After a four year wait, Tasty Planet returns for more planet-gobbling action
If Tasty Planet really is “back for seconds” it must be starving. After all, the first course of 2D eat ’em up action was served up almost four years ago. Sure enough, the sentient grey blob is back and hungrier than ever.
Given the sizeable gap between courses, perhaps an appetizer is in order. Tasty Planet was, for all intents and purposes, a 2D Katamari Damacy. Like Namco Bandai’s crazy ball-rolling game, the idea was to guide your googly-eyed blob around its environment and oversee its growth through eating everything in sight.
While the first game started you off at a microscopic level, Back for Seconds ups the scale from the off. You start off the size of a small coin, gobbling up the bits of candy left carelessly on a lab table by your creator’s gormless assistant. From there it’s onwards and upwards, as you feast on microscopes, lab rats and – ultimately – a time machine left sat in the corner.
This sparks a time-spanning adventure taking in dinosaurs, Egyptians, Romans and more. Indeed, this reflects the sequel’s upping of the ante over the first game, and the assured way developer Dingo Games handles the rapid escalation of scale.
Unlike the first game’s rather linear growth curve, which saw your blob growing within the confines of its immediate environment, Back for Seconds frequently sees you expanding seamlessly into a whole new world. You might be growing steadily on a diet of grubs and bugs, only to suddenly take an evolutionary leap to a point where you’re eating dinosaurs and rocks. The view zooms back to reflect your new status and perspective, and your role switches from being a big fish in a small pond in an instant.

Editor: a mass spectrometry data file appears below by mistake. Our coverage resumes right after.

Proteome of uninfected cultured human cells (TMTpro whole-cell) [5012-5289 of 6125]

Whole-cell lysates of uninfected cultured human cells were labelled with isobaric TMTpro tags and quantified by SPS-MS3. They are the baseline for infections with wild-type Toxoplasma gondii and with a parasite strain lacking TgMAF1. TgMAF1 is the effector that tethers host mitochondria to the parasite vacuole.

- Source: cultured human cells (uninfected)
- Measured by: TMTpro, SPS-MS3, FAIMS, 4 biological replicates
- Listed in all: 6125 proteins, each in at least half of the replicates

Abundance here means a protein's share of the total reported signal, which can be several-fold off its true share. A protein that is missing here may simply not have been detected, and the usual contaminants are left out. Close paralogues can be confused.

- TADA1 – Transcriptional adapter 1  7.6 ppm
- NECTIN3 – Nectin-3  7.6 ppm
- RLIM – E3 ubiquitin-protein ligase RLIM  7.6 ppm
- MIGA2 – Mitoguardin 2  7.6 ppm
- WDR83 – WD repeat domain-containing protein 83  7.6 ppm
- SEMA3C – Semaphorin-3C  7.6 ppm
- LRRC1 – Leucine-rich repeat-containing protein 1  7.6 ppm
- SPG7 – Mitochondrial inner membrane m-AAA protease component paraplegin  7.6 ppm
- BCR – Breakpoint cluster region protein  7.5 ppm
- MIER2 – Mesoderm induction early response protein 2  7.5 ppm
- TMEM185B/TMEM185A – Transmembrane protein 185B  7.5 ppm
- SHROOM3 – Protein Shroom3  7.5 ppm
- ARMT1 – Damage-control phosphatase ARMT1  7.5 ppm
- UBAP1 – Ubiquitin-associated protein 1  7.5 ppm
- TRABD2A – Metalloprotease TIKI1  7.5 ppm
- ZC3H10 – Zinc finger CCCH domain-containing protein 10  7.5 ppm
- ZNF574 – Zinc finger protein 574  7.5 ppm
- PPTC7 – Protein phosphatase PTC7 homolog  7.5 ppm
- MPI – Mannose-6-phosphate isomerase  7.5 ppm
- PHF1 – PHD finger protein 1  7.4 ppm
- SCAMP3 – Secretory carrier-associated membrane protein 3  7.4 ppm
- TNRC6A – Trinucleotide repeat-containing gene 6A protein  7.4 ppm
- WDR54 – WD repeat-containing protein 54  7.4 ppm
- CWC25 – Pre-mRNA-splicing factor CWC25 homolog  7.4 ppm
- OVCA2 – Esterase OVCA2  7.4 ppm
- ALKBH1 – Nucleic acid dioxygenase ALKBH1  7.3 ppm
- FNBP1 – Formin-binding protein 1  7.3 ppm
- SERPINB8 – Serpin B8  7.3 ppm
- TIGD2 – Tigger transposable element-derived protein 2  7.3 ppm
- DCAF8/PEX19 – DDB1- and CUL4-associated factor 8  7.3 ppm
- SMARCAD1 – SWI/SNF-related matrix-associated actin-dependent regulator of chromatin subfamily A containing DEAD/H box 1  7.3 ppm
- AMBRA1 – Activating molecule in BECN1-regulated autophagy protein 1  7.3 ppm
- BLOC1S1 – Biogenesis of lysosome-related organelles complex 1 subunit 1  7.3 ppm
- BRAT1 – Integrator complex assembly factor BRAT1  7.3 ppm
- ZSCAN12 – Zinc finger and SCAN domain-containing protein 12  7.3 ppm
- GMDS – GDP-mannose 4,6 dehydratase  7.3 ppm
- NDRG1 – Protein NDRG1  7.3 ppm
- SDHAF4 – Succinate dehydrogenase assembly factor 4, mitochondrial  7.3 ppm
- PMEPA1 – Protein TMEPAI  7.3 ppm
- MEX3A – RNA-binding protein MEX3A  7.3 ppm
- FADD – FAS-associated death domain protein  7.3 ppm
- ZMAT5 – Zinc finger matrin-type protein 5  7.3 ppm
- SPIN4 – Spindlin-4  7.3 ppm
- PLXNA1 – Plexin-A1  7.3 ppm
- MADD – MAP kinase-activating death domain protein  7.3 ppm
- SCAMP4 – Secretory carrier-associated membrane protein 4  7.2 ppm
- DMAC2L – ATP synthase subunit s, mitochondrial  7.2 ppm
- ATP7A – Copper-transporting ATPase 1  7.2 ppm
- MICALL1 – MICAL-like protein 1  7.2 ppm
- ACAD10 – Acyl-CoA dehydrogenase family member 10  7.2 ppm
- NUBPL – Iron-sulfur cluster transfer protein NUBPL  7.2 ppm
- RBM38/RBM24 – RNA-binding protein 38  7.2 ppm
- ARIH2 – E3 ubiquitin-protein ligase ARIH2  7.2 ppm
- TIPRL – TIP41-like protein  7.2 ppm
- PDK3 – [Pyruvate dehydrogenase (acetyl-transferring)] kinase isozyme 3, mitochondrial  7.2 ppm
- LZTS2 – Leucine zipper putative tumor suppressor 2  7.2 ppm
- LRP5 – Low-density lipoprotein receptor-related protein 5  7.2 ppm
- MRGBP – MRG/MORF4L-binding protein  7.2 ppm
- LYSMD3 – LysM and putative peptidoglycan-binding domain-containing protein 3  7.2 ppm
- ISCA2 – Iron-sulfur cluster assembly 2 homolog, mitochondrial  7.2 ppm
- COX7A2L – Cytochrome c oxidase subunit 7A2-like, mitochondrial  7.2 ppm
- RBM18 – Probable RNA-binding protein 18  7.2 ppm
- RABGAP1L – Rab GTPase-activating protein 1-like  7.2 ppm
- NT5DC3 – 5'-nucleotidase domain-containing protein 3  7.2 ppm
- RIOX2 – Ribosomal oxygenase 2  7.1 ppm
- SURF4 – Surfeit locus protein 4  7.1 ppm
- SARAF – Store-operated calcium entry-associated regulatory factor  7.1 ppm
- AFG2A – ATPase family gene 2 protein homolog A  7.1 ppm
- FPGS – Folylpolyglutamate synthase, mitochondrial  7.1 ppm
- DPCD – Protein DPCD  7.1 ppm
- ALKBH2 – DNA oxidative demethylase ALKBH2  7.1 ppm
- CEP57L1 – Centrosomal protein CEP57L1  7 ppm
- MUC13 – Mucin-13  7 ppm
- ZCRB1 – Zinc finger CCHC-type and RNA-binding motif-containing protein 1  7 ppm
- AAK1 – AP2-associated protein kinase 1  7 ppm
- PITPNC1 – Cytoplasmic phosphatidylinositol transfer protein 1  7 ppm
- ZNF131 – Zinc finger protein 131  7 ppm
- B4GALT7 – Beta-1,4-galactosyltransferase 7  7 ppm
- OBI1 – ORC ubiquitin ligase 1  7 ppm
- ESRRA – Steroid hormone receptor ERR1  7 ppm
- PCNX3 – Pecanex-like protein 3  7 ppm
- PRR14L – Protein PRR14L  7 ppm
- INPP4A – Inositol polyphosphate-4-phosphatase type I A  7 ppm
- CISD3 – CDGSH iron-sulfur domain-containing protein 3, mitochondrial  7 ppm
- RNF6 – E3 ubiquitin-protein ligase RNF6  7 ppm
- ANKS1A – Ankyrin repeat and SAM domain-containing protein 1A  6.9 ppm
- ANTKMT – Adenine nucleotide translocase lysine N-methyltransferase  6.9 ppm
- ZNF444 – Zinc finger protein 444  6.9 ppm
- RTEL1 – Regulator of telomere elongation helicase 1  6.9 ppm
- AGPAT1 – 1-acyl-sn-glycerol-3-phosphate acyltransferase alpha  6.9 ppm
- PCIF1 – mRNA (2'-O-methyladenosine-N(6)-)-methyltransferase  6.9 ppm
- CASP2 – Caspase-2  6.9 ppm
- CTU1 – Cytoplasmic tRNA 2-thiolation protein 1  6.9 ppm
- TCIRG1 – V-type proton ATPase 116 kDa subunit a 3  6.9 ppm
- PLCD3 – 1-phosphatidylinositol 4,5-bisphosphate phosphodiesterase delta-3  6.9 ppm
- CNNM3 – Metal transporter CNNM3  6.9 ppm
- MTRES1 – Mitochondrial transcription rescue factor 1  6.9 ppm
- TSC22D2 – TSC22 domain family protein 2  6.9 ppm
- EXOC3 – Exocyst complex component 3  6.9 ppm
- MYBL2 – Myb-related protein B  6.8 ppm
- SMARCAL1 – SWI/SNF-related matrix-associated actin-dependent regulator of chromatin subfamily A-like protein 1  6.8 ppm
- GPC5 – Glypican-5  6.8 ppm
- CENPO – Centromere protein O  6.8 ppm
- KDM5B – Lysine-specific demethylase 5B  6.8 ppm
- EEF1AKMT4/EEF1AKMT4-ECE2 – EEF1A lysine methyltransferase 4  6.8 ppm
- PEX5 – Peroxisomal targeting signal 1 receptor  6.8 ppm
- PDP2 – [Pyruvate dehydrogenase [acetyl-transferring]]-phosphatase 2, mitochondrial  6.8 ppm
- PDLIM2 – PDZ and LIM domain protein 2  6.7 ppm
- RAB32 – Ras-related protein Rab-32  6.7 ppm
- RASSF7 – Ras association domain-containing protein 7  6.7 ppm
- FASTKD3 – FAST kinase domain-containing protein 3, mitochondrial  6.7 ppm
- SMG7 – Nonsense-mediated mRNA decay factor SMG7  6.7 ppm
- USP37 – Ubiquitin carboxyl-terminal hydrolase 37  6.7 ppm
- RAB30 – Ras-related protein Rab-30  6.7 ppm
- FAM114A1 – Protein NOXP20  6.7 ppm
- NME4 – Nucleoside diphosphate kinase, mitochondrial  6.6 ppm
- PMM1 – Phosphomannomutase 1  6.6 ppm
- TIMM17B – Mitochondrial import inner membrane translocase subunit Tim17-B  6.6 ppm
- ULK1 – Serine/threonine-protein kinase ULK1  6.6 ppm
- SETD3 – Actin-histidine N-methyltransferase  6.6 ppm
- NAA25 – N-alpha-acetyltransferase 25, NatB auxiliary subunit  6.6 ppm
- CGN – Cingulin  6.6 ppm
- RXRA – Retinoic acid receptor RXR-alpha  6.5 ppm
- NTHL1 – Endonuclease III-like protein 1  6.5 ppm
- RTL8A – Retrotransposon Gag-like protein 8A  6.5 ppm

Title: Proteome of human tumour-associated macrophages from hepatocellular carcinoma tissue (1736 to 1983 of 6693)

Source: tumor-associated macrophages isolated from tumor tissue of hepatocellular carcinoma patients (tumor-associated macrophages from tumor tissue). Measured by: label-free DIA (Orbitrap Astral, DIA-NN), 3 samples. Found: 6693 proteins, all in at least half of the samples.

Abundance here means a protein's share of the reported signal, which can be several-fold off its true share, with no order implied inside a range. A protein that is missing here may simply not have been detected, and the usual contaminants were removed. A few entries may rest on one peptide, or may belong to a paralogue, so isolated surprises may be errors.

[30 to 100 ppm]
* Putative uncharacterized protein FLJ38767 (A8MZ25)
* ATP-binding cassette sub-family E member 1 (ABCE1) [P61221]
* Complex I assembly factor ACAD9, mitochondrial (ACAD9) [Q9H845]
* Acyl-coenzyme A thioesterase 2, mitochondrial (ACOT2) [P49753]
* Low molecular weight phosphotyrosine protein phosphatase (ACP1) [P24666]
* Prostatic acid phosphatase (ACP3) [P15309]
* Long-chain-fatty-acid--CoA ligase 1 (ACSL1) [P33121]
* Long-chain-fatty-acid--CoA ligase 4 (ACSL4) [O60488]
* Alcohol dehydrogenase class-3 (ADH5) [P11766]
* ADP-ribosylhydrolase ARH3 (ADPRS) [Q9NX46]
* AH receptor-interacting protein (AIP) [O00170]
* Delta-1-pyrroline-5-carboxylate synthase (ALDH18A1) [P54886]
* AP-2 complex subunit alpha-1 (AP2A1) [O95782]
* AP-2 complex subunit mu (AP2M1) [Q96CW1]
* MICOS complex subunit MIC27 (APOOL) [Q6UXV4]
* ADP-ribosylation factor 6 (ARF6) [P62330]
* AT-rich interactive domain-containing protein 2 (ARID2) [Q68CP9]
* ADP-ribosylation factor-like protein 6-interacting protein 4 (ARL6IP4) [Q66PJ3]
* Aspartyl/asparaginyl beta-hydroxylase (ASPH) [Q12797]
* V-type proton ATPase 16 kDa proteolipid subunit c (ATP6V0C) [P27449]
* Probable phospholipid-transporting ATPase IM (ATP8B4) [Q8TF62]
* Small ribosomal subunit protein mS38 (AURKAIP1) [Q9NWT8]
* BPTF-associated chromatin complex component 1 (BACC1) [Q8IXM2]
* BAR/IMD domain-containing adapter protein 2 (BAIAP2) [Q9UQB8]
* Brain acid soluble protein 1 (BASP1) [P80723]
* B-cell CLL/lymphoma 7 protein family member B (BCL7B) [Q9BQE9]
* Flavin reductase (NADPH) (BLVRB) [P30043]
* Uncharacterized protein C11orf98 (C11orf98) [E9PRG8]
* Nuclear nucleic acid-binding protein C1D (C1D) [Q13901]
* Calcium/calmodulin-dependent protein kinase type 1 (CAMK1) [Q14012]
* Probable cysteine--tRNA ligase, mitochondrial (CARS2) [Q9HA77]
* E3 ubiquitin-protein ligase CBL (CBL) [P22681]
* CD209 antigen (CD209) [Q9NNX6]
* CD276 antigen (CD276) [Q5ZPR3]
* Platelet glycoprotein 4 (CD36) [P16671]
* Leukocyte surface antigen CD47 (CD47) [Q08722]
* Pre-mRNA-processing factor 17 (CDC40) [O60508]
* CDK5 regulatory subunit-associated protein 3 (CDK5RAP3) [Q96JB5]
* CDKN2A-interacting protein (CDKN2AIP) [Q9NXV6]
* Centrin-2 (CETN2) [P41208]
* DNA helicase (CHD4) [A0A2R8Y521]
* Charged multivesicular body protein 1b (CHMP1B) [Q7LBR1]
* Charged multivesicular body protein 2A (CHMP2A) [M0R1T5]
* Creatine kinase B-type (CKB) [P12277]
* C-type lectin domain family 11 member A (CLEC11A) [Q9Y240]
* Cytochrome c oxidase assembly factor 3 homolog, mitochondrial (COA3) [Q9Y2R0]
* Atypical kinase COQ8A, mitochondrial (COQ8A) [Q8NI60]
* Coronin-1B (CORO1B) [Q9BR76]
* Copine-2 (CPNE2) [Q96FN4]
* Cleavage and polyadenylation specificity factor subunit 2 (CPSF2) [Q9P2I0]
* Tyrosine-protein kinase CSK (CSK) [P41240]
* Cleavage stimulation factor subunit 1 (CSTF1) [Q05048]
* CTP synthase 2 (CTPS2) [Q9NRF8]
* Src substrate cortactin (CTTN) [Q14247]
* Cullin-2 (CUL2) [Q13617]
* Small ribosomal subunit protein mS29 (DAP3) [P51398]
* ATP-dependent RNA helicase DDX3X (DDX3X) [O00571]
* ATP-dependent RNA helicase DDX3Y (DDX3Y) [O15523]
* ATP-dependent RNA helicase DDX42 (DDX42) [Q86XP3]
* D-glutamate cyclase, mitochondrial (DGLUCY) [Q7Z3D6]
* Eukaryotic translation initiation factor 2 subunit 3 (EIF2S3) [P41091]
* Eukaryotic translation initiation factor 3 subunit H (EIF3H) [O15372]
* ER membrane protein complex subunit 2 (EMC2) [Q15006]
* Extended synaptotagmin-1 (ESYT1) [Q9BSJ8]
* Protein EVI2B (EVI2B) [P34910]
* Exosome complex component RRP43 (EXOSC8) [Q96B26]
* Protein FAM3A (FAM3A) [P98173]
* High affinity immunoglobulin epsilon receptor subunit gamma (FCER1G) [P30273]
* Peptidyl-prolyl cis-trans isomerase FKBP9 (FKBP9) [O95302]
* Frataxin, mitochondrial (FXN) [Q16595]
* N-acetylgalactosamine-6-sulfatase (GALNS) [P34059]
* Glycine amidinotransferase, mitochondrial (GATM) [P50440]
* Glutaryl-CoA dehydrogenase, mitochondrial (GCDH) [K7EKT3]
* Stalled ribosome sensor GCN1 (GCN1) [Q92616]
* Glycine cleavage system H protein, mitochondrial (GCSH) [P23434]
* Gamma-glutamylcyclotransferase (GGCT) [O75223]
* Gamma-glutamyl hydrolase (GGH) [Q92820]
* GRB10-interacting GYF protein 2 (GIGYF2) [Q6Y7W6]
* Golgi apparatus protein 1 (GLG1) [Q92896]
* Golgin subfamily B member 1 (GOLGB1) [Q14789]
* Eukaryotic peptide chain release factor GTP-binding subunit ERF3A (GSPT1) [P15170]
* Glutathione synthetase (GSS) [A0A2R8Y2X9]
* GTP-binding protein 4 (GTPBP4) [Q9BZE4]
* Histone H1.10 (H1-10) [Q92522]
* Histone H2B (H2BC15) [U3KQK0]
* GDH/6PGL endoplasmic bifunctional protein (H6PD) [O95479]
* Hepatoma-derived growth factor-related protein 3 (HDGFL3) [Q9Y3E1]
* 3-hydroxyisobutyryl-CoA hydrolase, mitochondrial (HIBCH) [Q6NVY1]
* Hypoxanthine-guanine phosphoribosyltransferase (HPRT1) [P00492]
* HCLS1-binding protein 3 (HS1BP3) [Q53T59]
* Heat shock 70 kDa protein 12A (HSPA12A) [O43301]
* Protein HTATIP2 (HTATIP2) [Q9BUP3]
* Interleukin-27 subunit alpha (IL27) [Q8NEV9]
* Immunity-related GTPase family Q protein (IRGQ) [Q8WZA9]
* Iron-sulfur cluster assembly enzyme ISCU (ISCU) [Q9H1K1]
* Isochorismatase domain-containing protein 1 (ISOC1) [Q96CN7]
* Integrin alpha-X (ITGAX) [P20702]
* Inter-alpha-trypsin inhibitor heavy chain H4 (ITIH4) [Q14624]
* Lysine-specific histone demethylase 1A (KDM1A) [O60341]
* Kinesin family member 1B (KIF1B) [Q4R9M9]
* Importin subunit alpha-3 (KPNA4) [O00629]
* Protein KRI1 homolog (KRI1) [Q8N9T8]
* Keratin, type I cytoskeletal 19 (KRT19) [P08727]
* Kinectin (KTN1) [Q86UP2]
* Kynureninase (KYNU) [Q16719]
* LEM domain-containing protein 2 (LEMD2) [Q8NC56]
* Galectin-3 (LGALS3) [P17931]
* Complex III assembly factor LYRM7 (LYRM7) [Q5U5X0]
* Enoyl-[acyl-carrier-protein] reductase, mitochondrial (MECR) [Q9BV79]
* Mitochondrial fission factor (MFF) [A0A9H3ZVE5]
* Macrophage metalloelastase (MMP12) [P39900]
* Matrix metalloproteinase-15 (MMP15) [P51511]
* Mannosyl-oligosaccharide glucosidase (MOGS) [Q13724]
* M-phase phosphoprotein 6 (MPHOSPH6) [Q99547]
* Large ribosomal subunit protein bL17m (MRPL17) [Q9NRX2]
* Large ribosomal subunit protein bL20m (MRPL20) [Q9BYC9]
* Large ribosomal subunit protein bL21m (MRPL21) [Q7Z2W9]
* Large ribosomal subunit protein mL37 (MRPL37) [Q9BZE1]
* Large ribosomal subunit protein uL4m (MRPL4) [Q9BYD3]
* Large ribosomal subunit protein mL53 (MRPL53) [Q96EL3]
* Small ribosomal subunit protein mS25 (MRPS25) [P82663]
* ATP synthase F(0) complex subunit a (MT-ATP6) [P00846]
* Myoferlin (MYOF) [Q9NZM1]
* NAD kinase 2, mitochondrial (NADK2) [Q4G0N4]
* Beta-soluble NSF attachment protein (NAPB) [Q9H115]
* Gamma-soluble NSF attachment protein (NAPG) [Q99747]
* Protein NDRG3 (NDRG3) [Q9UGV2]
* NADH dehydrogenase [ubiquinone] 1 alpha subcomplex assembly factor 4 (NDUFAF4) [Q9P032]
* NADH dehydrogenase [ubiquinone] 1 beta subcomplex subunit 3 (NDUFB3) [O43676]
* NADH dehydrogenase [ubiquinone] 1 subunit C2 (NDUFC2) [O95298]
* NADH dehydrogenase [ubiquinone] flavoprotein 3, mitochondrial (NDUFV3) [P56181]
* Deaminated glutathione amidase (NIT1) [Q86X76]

Dingo plays on this reversal of fortunes nicely with the enemy AI. While you can feast on anything smaller than you, there are many more things bigger than and hostile towards you. Some creatures will actively hunt you down, requiring all your dexterity (you can steer with either the mouse or arrow keys this time) to avoid them. Soon, though, you can turn the tables, and there’s nothing more satisfying than gobbling up the very creature that just chased you the length of the level.
This eat-to-grow gameplay can become a little stale, but Dingo Games does pretty well at keeping you on your toes with special levels. These can take the form of collection quests, where you must seek out a set number of a specific object. There are also maze-like levels, where your aimless wandering is replaced by a need to grow in order to escape the confines of your makeshift prison.
Still, the action remains pretty constant throughout. After you’ve cleared the first world, you might only be able to face up to the game in short bursts, as the pace is relentlessly and surprisingly intense.
The occasional between-level comic strips return from the first game, and there’s the same joyfully silly tone to it all as our blob unwittingly plays havoc with history. While the graphics don’t appear to have made the most of the series’s four year hiatus, they are a definite improvement, with greater detail and some pleasing real-time scaling effects. The music, too, is much improved.
Tasty Planet: Back for Seconds uses many of the same ingredients as the first game and tastes similar as a result. However, it’s a significantly expanded experience, offering more of everything – just like a main course should, really. I look forward to seeing what Dingo Games has planned for dessert, but hopefully we won’t have to wait another four years to be served.